I remember the exact moment I embarked on the path that would eventually lead me back into a productive life, with hope and determination as my new leads. Though I did not know it at the time, my discovery of Save Your Skin Foundation was a saving grace.

Depressed by internet searches about this disease, I relied solely on the word of my oncologists to guide decision-making in my care. Thankfully, I was fortunate to have an excellent medical team with a finger on the pulse of current treatments and clinical trials. My family and I did seek second – and third – opinions at Centres in Ontario, and I felt as secure as I could possibly be, choosing the course of my treatments with their guidance, via clinical trial.

By randomized-draw chance I received the treatment that I may always credit with saving my life, and I am grateful for that. But to this day I ponder what may have happened had I been on the other side of that trial draw. It bothers me, keeps that fear lingering. Not only fear for myself, but for others who may face the same risks that I have, and may not receive the same care. What if someday, my children were to face this diagnosis and did not have access to treatment?

In researching this question, I came upon a website with a warm first impression and a vastly informative set of links and options. I clicked and read and explored, not once feeling intimidated. I had to know more… the moment was right, and I had stumbled upon the right place: Save Your Skin Foundation.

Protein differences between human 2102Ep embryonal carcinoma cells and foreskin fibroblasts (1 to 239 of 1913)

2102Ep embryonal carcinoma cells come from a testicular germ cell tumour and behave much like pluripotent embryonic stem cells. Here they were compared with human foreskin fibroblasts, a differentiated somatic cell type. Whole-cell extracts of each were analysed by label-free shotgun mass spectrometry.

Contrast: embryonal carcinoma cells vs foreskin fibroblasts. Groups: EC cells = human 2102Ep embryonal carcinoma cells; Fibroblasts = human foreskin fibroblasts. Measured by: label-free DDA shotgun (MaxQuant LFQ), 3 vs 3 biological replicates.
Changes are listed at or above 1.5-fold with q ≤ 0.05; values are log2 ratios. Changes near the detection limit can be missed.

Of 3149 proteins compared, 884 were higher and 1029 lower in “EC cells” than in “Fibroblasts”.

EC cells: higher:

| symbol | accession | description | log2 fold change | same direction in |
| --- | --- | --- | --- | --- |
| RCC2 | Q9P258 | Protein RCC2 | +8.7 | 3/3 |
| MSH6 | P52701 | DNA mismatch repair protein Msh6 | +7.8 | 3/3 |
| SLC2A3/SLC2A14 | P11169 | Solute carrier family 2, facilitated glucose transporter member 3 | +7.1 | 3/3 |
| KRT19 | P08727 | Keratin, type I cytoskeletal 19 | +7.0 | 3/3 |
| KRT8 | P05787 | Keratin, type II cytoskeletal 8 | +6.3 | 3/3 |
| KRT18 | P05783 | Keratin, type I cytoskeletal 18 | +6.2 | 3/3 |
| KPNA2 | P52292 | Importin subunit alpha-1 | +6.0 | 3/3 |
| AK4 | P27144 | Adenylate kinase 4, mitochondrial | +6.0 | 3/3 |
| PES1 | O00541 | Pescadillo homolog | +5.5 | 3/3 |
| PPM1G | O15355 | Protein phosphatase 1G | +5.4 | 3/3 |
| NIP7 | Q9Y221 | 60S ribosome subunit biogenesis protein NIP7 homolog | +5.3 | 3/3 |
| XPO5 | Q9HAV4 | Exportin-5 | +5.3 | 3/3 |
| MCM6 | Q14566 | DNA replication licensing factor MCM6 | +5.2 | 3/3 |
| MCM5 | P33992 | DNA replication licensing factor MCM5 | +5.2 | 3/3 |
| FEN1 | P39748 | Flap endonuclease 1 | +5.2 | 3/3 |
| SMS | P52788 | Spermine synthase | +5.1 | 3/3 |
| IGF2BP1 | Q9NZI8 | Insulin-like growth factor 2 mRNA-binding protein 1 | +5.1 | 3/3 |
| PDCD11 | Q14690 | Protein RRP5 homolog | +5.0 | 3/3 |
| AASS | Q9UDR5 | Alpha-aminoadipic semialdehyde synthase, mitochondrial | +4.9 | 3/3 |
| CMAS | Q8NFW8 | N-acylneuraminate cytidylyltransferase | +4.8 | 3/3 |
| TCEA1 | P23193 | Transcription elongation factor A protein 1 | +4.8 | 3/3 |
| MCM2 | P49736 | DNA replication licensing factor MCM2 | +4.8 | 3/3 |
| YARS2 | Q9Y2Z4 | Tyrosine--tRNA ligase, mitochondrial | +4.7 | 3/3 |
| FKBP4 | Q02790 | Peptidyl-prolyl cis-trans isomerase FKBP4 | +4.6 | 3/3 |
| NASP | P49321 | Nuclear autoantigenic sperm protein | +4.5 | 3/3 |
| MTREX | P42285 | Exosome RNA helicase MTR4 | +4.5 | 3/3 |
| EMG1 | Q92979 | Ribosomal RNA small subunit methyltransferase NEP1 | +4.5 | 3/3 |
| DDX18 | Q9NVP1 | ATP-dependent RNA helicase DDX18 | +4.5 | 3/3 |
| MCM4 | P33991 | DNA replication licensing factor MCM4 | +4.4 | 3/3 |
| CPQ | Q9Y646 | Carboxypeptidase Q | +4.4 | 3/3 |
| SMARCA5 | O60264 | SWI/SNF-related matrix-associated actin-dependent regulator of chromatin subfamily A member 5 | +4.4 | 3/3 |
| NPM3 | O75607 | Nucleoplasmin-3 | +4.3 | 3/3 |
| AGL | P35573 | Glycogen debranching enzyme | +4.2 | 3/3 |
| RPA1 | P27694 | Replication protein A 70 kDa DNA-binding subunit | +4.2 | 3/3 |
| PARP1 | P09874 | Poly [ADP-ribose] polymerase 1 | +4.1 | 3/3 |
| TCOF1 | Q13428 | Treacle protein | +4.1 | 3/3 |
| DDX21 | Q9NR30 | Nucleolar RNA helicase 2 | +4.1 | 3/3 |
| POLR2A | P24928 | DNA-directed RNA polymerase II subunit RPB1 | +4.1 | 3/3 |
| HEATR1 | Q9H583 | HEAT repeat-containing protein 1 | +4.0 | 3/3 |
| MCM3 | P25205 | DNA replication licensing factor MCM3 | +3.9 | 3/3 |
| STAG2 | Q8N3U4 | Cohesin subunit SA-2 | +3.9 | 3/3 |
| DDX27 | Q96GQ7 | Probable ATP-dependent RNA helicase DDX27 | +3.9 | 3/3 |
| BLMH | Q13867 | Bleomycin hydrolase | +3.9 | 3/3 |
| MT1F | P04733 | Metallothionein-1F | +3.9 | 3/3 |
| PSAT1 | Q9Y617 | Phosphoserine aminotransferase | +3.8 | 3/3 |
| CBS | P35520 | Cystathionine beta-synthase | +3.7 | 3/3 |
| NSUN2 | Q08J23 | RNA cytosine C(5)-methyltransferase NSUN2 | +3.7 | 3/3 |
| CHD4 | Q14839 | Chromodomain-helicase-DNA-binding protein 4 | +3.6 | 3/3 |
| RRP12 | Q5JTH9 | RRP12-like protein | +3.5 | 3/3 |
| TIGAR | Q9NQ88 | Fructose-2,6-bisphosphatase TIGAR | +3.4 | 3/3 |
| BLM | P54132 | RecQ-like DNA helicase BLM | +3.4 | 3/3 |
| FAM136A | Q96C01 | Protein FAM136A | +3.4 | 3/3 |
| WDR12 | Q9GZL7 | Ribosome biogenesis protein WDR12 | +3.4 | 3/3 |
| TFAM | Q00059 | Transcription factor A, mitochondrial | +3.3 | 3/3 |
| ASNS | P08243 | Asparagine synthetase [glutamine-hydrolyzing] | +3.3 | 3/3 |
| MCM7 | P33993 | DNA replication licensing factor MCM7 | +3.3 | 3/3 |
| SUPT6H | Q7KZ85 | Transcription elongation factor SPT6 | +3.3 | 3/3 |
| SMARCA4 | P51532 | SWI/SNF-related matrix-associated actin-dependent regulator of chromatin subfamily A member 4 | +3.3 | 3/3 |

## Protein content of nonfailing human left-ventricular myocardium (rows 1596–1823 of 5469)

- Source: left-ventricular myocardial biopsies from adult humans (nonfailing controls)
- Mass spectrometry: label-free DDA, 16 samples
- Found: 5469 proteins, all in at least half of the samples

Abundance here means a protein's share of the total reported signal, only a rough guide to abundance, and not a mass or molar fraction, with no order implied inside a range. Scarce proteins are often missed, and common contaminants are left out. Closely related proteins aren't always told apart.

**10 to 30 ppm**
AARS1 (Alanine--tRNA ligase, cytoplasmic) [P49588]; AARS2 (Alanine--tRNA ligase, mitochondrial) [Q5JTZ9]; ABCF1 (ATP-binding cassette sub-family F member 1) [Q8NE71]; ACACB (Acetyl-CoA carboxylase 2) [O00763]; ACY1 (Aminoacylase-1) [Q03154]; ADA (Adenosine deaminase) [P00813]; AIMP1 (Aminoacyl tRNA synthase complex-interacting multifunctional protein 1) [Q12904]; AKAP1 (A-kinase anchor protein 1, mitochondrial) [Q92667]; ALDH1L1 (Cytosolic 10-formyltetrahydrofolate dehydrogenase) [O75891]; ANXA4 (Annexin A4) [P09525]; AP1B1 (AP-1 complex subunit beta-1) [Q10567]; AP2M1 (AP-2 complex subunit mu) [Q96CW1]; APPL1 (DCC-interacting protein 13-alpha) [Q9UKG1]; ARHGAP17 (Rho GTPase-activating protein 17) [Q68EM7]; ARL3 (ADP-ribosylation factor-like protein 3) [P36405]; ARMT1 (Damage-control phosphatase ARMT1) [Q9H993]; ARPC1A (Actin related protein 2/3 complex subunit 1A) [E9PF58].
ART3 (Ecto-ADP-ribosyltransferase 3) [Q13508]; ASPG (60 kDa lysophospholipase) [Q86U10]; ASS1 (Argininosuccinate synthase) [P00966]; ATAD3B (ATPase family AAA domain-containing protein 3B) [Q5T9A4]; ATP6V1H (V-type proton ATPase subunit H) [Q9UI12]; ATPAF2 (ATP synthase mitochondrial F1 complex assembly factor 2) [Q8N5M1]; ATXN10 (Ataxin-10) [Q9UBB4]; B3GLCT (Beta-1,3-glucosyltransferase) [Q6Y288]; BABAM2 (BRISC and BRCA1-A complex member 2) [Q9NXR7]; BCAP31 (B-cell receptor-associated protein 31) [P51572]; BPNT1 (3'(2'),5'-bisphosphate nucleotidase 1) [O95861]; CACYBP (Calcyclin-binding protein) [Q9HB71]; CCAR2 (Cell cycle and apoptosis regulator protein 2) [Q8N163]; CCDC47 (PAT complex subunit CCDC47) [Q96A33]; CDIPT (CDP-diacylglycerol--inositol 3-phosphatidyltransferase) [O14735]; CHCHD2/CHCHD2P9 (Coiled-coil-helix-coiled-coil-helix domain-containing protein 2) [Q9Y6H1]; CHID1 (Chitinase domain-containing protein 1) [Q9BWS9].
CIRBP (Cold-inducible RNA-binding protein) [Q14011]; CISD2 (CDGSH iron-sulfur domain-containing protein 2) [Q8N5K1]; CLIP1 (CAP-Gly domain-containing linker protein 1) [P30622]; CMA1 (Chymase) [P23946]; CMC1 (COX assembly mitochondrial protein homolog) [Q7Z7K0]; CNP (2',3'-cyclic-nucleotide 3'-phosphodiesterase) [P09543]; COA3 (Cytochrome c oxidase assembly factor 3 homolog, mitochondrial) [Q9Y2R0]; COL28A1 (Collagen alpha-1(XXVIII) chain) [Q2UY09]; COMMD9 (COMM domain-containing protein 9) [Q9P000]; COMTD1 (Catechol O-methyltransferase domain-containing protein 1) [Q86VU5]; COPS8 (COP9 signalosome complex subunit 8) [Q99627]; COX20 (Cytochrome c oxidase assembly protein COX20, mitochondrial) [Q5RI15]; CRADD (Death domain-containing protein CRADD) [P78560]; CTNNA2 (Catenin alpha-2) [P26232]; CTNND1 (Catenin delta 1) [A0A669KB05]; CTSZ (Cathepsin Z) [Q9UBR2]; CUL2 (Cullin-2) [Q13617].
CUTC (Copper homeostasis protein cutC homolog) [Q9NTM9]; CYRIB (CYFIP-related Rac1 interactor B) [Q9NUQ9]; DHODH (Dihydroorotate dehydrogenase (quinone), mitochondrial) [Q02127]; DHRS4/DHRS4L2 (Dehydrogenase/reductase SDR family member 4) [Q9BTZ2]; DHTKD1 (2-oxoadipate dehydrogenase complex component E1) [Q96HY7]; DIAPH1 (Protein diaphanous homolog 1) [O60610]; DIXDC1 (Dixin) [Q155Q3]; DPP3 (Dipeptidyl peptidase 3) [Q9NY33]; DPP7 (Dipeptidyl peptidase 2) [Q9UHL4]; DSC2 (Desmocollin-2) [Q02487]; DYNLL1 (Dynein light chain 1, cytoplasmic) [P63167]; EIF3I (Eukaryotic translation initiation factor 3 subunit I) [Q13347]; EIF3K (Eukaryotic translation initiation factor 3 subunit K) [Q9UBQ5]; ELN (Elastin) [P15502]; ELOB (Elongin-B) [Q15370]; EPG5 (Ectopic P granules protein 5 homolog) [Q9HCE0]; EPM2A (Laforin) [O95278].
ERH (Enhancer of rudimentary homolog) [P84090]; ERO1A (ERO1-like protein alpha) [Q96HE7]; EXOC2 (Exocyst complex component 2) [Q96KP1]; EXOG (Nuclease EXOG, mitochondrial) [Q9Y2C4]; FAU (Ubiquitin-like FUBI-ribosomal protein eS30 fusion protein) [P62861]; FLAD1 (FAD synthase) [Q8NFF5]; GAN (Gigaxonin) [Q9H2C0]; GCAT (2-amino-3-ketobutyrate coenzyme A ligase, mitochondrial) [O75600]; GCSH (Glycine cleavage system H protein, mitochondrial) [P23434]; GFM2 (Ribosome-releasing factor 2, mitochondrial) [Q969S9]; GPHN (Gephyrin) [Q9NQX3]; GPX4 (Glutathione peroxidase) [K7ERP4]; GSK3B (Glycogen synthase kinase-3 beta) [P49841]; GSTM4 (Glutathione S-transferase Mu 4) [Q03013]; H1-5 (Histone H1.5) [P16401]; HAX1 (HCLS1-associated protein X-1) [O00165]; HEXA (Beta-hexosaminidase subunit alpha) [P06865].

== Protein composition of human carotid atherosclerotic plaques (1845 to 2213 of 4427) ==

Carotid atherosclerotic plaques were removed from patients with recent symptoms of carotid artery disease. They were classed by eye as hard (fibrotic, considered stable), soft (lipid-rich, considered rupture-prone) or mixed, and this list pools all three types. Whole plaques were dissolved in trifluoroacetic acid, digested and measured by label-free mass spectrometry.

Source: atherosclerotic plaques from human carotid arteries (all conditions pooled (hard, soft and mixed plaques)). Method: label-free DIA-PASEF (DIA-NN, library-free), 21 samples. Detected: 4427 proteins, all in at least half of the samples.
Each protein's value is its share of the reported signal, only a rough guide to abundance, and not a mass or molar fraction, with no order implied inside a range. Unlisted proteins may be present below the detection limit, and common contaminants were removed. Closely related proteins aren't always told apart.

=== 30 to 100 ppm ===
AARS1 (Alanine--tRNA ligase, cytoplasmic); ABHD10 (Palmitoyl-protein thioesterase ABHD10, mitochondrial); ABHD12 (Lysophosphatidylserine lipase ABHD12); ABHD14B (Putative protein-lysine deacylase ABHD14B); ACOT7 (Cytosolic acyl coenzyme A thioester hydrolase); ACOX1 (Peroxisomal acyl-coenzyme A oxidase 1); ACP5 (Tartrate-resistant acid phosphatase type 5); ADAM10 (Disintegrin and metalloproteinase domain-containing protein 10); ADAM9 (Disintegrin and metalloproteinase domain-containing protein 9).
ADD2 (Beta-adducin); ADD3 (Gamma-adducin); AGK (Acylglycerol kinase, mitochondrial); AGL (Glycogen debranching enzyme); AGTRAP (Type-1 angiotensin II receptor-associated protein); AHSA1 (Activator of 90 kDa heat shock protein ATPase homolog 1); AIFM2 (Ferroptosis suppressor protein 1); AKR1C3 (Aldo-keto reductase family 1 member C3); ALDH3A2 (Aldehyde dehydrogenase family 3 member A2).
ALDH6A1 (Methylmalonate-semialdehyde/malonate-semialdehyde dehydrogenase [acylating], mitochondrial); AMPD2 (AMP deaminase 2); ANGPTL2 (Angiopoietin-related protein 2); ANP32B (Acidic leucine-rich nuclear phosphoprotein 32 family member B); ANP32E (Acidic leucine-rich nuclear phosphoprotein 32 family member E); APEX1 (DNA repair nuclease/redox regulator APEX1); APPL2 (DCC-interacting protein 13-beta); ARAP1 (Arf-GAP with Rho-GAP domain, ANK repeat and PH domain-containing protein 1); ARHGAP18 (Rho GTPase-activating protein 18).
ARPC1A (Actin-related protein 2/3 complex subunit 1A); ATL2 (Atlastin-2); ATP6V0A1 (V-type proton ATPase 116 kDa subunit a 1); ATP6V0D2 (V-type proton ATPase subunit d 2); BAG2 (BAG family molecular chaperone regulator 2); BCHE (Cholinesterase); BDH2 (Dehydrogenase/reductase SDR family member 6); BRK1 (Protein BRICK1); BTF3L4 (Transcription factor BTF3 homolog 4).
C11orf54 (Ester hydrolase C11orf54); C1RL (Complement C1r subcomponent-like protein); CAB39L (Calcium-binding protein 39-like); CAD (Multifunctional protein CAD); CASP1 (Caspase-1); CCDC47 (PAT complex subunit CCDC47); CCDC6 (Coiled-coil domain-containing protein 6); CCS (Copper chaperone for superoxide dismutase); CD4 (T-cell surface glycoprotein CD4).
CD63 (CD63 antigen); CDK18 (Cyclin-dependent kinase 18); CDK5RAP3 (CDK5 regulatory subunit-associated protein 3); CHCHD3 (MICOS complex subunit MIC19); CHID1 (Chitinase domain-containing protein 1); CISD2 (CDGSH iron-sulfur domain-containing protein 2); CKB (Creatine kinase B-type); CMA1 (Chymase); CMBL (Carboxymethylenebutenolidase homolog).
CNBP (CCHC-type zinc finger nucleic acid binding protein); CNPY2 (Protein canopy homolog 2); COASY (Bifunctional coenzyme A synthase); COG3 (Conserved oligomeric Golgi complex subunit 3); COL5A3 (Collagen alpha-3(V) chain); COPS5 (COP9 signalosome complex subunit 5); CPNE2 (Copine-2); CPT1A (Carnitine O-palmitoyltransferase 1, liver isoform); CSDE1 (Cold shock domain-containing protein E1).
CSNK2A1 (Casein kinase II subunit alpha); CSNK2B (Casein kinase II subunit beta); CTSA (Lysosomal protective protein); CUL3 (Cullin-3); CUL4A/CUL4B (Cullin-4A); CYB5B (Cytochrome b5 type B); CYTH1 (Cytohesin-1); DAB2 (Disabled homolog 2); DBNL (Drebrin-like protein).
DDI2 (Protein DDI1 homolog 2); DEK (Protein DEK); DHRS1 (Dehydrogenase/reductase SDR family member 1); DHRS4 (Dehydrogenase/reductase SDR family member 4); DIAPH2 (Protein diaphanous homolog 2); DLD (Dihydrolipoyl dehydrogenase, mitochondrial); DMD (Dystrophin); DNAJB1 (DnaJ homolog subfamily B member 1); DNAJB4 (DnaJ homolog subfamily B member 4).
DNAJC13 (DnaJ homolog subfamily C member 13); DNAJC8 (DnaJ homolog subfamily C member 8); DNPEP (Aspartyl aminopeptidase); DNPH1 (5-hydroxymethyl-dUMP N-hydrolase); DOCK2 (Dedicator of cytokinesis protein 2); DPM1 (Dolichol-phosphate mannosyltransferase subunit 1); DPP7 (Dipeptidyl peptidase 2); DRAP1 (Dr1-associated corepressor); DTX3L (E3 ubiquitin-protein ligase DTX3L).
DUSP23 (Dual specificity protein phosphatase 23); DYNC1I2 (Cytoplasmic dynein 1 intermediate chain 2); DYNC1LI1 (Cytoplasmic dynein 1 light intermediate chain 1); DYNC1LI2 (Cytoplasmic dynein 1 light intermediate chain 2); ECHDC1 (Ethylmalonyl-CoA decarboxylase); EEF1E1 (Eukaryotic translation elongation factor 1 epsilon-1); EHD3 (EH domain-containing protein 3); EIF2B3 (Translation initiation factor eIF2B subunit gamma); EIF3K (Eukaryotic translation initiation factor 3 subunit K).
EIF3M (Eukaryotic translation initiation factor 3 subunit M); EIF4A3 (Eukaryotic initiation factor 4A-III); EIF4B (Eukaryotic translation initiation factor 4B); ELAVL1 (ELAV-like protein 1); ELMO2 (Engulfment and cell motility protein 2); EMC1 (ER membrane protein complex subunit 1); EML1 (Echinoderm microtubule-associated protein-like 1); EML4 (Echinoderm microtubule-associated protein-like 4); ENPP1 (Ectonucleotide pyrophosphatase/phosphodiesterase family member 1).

I called the number, immediately reaching Kathy Barnard, melanoma Survivor, and Founder of this Foundation. Her distinctive voice put me at ease, and we talked about my situation and how fearful and alone I felt. She told me of her experiences with treatments, and I shared mine. She knew my medical oncologist as well as many others across the country, and she told me about new therapies on their way toward fighting melanoma skin cancer.

She determinedly said “You’re going to be okay.” And I believed her. I felt she might be right. She had run the gamut and come out the other side, and she understood what I was talking about.

My loving friends and family had been telling me that I would be all right, but when Kathy said it, it was different. My loved ones wanted it to be all right, but Kathy knew that there was actually a possibility that it WOULD be.

I have since learned that it is this determination and experience that has led Kathy and her family to build an educated team, in the form of a Foundation, to help others in this way. Many patients are touched by the support of this group; many lives are saved.